The uncompromising approach to calls for political reform reflected in the crackdown on the Jasmine rallies that I’ve talked about in recent weeks is being echoed at the highest levels of the Chinese Communist Party leadership.
Delivering a work report at the Fourth Session of the 11th National People’s Congress yesterday, China’s top legislator ruled out Western-style reform, warning of an ‘abyss of internal disorder’ if China strays from the ‘correct’ path.
Speaking in the Great Hall of the People, the People’s Daily quotes Wu Bangguo as saying:
‘On the basis of China's conditions, we've made a solemn declaration that we'll not employ a system of multiple parties holding office in rotation…Following our own path and building socialism with Chinese characteristics is…the only correct road to development and progress for our country.’
Stability, stability and stability are the three watchwords for the CCP leadership, which is determined to drum home the idea that anything but what it offers would be a dreadful mistake that would put at risk ‘the achievements gained thus far in development’ noted by Wu. It’s a well-worn political tactic, by no means exclusive to China.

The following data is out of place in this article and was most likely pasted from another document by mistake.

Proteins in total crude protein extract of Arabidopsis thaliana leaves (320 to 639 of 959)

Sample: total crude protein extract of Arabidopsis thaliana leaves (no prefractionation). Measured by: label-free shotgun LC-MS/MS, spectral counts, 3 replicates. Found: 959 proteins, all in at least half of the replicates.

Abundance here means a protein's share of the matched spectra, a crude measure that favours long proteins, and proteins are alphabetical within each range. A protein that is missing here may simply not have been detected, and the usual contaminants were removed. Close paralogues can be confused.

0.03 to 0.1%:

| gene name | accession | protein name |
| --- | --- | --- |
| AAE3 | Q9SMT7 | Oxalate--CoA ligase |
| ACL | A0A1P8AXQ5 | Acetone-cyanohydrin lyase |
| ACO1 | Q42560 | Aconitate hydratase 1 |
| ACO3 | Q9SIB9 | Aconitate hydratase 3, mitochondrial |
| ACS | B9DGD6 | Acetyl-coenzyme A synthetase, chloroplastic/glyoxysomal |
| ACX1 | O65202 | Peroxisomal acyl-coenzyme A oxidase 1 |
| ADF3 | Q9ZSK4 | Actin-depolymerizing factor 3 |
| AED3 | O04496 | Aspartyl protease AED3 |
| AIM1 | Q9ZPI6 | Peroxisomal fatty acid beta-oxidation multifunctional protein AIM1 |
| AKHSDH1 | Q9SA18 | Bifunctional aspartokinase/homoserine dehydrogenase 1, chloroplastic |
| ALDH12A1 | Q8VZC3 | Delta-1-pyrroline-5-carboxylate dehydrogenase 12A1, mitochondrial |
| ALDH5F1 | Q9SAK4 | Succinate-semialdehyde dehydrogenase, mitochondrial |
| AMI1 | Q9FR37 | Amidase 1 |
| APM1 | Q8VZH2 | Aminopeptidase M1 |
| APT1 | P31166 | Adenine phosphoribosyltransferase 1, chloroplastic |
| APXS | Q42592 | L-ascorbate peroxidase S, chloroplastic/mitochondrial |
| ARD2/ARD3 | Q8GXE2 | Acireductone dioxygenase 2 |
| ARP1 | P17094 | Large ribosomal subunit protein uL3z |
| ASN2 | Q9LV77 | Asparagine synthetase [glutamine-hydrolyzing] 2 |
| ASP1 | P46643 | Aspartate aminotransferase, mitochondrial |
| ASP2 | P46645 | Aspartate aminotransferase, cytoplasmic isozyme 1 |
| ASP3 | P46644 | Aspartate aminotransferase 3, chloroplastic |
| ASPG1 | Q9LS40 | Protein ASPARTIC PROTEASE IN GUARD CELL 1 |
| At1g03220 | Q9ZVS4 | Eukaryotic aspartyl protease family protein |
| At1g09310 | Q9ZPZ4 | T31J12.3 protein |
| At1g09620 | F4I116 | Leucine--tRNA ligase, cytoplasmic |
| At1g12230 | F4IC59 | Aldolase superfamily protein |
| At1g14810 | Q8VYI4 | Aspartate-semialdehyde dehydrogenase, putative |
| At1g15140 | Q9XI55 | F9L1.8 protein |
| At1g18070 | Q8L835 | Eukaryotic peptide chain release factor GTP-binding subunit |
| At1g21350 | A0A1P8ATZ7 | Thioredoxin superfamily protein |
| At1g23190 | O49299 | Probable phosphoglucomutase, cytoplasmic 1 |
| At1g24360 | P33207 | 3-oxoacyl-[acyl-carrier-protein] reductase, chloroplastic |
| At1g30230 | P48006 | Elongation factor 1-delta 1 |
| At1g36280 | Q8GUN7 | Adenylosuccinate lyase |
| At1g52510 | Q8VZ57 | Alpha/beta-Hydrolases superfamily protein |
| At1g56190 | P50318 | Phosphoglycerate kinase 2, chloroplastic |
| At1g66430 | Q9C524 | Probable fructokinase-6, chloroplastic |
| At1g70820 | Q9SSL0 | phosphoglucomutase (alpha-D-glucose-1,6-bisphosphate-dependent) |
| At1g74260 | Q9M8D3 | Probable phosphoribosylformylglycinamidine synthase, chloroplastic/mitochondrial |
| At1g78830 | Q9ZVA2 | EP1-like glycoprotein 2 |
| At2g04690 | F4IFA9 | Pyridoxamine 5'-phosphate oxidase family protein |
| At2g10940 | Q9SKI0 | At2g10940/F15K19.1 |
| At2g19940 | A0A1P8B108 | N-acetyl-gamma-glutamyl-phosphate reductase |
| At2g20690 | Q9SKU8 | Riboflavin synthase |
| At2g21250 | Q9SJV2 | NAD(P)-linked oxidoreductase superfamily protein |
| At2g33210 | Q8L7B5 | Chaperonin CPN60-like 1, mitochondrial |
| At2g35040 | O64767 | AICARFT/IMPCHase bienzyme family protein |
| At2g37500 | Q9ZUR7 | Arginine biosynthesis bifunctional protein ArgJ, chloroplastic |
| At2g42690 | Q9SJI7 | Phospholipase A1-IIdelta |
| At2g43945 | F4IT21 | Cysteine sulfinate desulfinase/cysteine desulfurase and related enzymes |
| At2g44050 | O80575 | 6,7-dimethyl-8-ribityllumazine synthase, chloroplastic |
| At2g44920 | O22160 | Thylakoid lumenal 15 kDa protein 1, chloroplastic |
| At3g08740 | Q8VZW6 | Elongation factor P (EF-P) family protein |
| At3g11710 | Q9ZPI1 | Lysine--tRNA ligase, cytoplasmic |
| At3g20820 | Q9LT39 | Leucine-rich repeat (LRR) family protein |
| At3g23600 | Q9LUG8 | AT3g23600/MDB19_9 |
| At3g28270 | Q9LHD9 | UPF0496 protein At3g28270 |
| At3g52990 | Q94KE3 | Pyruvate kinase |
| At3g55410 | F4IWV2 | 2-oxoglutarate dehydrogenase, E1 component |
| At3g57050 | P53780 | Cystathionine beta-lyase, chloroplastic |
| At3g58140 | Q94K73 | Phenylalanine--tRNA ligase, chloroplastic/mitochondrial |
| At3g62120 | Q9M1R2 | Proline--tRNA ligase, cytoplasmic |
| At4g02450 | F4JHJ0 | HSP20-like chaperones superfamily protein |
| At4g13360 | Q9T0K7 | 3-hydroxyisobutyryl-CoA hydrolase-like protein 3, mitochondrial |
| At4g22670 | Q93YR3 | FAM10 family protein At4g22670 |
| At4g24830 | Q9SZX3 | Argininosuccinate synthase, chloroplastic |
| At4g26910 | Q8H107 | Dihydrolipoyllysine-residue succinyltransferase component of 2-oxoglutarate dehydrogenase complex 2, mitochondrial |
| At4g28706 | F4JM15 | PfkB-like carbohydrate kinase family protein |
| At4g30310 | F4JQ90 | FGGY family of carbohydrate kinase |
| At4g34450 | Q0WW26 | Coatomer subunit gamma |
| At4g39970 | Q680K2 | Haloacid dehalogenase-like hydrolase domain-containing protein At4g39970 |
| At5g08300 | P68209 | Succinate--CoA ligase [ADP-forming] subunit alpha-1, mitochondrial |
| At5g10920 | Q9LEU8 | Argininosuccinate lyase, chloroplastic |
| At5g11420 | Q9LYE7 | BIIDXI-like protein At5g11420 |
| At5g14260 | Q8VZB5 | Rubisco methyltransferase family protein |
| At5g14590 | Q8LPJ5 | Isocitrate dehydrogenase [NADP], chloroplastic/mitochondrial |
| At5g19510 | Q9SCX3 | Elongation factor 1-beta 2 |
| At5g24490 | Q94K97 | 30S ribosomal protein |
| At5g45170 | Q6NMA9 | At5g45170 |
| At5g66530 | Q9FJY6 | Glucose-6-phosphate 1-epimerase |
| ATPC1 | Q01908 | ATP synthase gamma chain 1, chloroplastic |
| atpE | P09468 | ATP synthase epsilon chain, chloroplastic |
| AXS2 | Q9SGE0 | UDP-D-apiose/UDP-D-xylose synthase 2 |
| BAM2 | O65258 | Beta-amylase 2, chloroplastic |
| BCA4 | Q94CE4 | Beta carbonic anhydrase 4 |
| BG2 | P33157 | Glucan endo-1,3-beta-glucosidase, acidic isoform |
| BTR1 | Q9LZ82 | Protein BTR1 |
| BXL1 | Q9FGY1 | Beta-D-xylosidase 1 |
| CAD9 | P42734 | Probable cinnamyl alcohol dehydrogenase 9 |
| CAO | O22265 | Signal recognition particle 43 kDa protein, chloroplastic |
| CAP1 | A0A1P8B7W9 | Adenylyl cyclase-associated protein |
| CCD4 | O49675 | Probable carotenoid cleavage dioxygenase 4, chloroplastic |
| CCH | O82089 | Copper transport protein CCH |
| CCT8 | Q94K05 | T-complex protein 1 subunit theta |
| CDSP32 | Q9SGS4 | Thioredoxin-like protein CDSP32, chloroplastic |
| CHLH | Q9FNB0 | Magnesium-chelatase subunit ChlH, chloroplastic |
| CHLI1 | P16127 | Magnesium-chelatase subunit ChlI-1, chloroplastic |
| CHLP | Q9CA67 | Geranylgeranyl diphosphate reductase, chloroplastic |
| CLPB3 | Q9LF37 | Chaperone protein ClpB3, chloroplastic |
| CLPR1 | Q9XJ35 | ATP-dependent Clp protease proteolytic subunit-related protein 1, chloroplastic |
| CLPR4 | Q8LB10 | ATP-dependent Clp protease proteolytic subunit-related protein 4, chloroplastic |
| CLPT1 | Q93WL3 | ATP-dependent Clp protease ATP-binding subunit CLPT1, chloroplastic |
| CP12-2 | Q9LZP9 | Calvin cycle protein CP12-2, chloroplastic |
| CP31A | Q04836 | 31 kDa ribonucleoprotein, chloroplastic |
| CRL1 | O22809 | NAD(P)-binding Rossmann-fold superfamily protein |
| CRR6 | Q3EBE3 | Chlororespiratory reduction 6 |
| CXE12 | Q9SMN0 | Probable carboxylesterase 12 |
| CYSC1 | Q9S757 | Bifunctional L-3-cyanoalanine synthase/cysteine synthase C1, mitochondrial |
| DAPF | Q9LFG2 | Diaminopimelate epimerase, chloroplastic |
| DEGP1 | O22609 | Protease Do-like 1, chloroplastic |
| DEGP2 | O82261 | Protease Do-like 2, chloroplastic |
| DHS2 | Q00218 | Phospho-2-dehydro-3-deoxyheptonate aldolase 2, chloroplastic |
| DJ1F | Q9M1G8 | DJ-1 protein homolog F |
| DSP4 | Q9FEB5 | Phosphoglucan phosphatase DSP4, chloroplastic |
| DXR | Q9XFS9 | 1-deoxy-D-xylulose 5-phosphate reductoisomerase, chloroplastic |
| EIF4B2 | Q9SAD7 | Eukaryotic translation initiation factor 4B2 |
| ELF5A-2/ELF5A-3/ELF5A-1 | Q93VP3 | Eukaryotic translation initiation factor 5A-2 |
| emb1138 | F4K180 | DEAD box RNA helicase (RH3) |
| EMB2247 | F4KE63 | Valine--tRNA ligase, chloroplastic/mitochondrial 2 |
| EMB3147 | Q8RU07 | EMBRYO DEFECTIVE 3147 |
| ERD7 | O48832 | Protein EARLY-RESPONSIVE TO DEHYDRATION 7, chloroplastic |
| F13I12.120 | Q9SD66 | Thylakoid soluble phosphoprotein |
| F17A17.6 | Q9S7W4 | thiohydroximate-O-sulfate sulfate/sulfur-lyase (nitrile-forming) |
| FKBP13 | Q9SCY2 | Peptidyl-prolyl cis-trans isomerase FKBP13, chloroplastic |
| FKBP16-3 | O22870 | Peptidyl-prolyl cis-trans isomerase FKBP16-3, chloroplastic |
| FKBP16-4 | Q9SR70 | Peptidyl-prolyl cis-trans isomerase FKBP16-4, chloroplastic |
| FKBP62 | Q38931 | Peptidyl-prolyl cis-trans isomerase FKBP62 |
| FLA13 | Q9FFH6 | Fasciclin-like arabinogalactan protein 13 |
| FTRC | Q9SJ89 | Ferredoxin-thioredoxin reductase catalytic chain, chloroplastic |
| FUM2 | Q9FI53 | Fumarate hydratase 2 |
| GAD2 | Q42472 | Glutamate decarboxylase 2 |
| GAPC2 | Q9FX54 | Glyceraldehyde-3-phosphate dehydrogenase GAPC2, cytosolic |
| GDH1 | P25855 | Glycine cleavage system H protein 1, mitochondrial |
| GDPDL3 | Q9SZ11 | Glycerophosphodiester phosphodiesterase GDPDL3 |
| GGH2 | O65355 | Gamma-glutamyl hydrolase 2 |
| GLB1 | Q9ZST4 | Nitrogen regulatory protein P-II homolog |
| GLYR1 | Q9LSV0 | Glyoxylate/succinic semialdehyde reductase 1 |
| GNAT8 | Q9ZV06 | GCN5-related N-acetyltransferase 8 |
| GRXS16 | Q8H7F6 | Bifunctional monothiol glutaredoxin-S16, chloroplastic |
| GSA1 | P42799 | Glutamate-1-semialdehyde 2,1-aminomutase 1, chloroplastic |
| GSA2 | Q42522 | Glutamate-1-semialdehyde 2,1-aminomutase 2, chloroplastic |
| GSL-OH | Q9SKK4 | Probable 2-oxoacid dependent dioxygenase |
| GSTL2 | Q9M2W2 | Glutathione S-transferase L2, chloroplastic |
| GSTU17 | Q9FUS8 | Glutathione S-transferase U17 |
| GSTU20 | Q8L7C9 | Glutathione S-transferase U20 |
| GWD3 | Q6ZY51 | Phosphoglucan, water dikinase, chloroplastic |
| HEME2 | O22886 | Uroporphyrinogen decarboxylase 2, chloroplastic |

The same day, Li Fei, vice director of the Commission for Legislative Affairs of the NPC Standing Committee, continued with this theme of a ‘uniquely’ Chinese system when discussing law enforcement on the sidelines of the Congress.
‘We have set up various oversight mechanisms to supervise their work, such as the oversight system by the people's congresses.’ Li also pointed to other oversight mechanisms, ‘including the disciplinary inspection within the Communist Party of China, supervision from the public and the media.’